Professor of History, student of life

There is so much to discover about what goes on in our campus. One thing to consider is the background and story of each professor that teaches us. They all have a deep passion and are always involved in their subject. By hearing their journeys up to this point, we may take home great lessons and advice to utilize in our own educational path.

John Ulloa began his studies in history and received a master’s degree in cultural anthropology from San Francisco State University. Before he graduated, he was already teaching for Modesto Junior College but kept searching for other teaching positions in the Bay Area. He found an opportunity at Skyline and soon, our campus became his home. He has now been teaching at Skyline for 11 years.

This is his second year working full-time and he is grateful to be working at a full-time capacity and experiencing everything Skyline has to offer.

Ulloa is humbled by the opportunities and support the school district has given him to become more involved and in-tune with his teaching. He has been sent to a series of trips and training, such as the Museum of Tolerance, the National Conference of Race and Ethnicity, Online Pedagogical workshop and trainings, just to name a recent few! This summer, he will be leading Skyline’s abroad trip to Cuba.

“The district has heavily invested in me since I started,” Ulloa said. “It’s been wonderful that I’ve had the opportunity to build curriculum and participate within my department.”

Ulloa has always been open minded and interested in talking to people since he was a young boy. His motto has always been, “you can never learn too much.”

Ulloa has been serving as coordinator of the Honor’s Transfer Program for 2 years now. The program is designed for student’s on a transfer track to a UC, however, he wants the program to be more inclusive rather than exclusive.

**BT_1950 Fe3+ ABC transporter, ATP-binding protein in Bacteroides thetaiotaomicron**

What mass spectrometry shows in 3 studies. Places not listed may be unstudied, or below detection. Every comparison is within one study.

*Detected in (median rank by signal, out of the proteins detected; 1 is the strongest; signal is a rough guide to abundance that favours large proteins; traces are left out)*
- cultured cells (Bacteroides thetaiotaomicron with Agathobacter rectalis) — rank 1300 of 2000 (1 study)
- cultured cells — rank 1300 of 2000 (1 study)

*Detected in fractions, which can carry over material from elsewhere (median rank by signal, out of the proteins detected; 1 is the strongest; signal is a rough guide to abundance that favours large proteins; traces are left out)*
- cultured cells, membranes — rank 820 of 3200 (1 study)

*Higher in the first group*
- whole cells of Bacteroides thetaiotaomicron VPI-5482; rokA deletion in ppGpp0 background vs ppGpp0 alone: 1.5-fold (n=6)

“I want all students to have access to the program and participate in the program in a way that helps the student facilitate, achieve, scaffolding and maximizing their intellectual opportunities at Skyline College,” Ulloa said.

The program is designed to give students the opportunity to do work that is more in depth; not necessarily harder or more work. This quality of education acclimates students to preform at their highest level with a deeper understanding of the subject. You don’t have to be in the program to take an honor’s class; any student can take any of the honors classes. The only requirement is that they meet the prerequisites for the class, and that there is enough room in the class.
To better familiarize themselves with the Honors Transfer Program, students are highly suggested to join the Honor’s Club. The club was brought back to Skyline after the program was reestablished. The first co-presidents of the club, Alex Reyes and Flavious Abellana, learned a lot from leading the club.

“John and I had a lot in common with our educational path as well as our motive for bringing back the club to Skyline,” Reyes said. “We wanted the club to have a different image to the student body, so overall, we were a great team. Being part of the club became a huge turning point in my academic career. I don’t think my experience would have been the same without John advising me.”

Skyline offers a variety of enrichment learning programs, each with different focuses, including Kababayan, Puente, ASTEP, MESA, Phi Theta Kappa, as well as the Honors Transfer Program. By making the Honor’s Transfer Program more inclusive and accessible, it redefines what that culture means and stands for at a much earlier stage in a students academic career.